Is It Possible For a Foreigner to Become Japanese? The Mystery of Half Japanese Anime Characters
One thing I like to do is post jokes and memes related on Twitter and see how readers react to them. Recently I posted a cute meme of Karen from Kiniro Mosaic expressing a wish to become totally Japanese, to which I’d added, “I’ve tried this, Karen, and it doesn’t work.” Kin’moza is a super cute anime about two British girls, Karen (who is half Japanese) and Alice (who is full British), who go to high school in Japan because they love Japanese culture so much. Naturally both girls are blonde, because to to the Japanese, all Westerners are blonde, even if they aren’t.
While the idea of a foreigner wanting to become Japanese might seem silly, the basic concept is reasonable, since we all want to feel we’re a part of the society around us. My wife and I specifically set out to ensure my kids identified as either 70% Japanese and 30% American, or 70-30 in the reverse direction, because my experience has been that people who are culturally 50-50 between countries don’t “feel” they’re a part of either place. It worked out pretty well: my son, who attends university in Tokyo, feels a closer connection here, while my daughter attended high school in Australia and currently feels closer to America (and recently switched to her American name).
One staple of anime is to create characters who are haafu (half Japanese), which usually unlocks amazing skills like the ability to speak languages perfectly. Here are some examples of not-quite-Japanese characters in anime and real life…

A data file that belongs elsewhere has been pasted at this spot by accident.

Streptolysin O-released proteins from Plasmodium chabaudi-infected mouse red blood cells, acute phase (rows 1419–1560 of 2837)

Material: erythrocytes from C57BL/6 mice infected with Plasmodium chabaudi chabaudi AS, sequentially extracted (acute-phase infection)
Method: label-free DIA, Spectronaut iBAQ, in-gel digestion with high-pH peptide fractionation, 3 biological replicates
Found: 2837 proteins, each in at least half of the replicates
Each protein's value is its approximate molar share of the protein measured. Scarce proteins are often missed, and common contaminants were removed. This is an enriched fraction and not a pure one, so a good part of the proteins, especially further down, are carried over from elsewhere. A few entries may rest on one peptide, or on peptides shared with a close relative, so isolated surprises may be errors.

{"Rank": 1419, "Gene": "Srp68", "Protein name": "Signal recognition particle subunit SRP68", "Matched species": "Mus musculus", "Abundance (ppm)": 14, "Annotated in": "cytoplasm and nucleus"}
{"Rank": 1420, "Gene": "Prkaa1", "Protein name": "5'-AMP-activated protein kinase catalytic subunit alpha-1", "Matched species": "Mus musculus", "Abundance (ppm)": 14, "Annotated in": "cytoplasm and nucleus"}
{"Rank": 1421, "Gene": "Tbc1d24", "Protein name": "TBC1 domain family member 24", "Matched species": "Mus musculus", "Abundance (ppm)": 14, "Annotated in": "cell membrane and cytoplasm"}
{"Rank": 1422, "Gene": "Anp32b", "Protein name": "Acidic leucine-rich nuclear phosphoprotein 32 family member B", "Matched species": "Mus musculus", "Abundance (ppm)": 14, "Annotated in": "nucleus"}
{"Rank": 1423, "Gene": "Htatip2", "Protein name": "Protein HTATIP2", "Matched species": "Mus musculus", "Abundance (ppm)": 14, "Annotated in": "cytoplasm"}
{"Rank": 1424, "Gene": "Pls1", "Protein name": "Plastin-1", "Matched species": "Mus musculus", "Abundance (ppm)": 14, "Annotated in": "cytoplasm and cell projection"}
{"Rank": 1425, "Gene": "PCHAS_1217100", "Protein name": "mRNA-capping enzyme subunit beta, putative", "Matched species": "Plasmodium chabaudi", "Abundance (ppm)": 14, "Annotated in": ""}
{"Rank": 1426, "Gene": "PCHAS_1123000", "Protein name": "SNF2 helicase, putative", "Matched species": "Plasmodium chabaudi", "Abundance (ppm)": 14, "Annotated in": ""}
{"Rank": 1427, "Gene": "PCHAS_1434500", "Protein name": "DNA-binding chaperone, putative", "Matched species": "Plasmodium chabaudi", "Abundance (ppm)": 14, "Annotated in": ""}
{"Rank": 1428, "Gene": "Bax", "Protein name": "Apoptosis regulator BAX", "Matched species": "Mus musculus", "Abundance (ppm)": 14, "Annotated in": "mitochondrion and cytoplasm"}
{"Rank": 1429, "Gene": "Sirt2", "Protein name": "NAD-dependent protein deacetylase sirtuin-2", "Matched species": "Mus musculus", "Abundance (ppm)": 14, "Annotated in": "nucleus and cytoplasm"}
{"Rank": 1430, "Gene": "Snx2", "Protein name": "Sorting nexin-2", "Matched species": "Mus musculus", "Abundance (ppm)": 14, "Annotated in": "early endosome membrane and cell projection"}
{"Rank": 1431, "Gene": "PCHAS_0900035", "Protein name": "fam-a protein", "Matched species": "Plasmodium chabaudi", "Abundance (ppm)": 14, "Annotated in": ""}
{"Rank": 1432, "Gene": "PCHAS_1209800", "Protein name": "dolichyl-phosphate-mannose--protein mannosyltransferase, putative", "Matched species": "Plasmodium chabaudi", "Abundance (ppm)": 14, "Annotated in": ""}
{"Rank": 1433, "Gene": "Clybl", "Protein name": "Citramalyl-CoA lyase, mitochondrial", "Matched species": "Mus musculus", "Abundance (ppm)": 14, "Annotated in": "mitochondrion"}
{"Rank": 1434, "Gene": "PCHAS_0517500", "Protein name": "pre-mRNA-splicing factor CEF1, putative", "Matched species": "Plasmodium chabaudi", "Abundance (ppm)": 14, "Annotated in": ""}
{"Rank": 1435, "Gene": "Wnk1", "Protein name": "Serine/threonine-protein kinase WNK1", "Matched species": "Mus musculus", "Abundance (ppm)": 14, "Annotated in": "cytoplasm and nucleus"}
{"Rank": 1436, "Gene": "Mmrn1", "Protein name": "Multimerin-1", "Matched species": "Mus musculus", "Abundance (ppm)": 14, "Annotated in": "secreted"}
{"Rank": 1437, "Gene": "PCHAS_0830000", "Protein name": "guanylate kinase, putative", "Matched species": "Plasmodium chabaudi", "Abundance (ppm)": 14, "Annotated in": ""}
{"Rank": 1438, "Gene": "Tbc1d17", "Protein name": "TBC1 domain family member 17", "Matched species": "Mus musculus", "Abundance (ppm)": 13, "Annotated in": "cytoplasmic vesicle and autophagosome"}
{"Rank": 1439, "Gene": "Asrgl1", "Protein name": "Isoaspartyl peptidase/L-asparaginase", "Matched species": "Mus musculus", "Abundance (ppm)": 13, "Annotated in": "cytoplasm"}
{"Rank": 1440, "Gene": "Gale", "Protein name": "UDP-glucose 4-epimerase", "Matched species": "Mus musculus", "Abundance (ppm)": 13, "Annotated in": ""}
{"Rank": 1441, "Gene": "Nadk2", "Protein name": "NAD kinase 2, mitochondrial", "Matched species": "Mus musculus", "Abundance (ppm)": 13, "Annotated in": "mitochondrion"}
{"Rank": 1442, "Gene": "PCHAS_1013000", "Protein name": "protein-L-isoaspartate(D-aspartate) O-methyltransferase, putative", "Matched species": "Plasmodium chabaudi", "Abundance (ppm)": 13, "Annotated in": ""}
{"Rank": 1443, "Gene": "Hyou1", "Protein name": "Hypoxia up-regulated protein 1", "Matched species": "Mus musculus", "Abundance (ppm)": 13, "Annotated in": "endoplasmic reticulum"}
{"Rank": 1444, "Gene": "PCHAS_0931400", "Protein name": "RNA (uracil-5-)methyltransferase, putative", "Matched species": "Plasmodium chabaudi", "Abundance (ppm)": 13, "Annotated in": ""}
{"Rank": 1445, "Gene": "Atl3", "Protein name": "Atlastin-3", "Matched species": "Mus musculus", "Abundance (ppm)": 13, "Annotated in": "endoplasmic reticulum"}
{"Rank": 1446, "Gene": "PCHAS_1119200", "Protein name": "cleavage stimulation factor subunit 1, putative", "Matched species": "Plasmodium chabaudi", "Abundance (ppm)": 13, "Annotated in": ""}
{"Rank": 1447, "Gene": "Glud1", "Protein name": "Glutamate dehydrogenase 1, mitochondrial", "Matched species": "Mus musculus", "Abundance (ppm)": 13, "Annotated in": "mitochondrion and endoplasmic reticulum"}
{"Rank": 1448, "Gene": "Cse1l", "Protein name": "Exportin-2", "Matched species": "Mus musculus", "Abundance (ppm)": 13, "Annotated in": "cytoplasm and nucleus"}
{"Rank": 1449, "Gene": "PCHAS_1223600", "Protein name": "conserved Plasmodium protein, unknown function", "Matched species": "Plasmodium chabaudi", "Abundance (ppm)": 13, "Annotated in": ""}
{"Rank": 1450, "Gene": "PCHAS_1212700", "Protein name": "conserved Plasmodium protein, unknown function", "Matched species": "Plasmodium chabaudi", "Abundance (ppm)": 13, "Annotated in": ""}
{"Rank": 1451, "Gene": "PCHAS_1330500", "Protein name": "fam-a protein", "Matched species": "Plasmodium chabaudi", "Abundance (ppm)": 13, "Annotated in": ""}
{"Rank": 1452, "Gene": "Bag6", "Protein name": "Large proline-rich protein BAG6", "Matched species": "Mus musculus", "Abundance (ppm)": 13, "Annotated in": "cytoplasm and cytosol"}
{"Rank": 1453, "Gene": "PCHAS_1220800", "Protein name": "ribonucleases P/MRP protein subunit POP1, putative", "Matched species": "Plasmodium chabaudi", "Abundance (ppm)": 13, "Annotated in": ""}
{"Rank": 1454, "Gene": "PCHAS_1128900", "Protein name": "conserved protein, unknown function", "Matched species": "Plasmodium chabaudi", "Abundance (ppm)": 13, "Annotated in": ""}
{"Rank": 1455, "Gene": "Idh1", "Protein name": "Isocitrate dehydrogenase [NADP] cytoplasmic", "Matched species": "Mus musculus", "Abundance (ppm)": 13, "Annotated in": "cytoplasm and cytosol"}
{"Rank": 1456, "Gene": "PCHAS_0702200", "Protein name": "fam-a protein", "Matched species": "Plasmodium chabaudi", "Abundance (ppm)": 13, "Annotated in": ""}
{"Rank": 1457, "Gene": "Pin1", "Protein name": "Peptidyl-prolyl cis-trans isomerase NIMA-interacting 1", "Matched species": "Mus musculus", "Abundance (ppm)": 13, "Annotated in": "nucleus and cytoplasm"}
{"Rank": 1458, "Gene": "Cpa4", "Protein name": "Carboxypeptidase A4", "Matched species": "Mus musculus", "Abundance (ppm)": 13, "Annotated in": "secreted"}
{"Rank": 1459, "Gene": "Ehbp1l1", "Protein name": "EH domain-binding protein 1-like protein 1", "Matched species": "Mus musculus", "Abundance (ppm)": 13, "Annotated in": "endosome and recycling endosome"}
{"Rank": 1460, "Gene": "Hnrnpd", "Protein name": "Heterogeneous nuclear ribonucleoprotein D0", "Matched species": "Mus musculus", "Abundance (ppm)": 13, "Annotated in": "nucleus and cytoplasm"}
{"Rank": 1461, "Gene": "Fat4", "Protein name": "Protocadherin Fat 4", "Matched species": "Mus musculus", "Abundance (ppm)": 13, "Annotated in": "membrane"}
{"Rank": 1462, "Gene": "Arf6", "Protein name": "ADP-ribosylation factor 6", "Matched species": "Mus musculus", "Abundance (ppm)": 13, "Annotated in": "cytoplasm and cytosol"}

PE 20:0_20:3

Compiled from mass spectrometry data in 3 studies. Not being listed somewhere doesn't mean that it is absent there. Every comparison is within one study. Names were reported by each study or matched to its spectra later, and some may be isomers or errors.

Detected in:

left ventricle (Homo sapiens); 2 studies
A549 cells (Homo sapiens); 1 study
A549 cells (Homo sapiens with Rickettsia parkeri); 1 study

- Asuka Souryu Langley, probably the most famous recent haafu, is actually one quarter Japanese, one quarter German, and half American, though raised in Germany. She takes pride in speaking Japanese perfectly, but can’t write kanji characters well. I often wonder if her lack of social groundind is why she’s so angry all the time…or maybe it’s just the Red Eva, coming for a visit.
- Makise Kurisu. She’s a full Japanese who graduated from university at age 17, something that Japanese are fascinated with because no one inside Japan would be allowed to do that, no matter how gifted. In reality, I could see Christina having a closer connection to her life back home than to Japan, where she didn’t grow up.
- Menma from AnoHana is half Japanese and half Russian, and one reason she’s happy to have found the Super Peace Busters is, she had trouble making friends before.
- Madoka Ayukawa from Orange Road is a badass former biker girl who turns over a new leaf through the influence of the story’s main character. The writers realized Madoka was too cool for a Japanese person, and retroactively made her half American partway through.
- One student I taught when i first came to Japan had been born in Michigan and grew up there until the age of 3, with English as her first language. Although she could speak English very well, I was once horrified to see her denying her language skills because of peer pressure.
- I often think about Haruhi voice actress, who was also born in the U.S. and came to Japan several years later. Maybe some of the problems she went through over the past decade were in part related to her confused past?
- Oddly enough, the above-mentioned Karen is half Japanese and would presumably have dual citizenship, so she’d be free to feel as Japanese as she likes. It’d have been more realistic if it had been Alice wanting to become Japanese, though less adorable
Valentine’s Day is coming, and as we always do, we’re having a huge sale both on chocolate products from Japan, as well as personal “ecchi” toys for guys and girls, so whether or not you have someone special to celebrate with, everyone is happy! Best of all, if you order before Valentine’s Day, you get one of these kawaii Megumi stickers! But you need to order soon!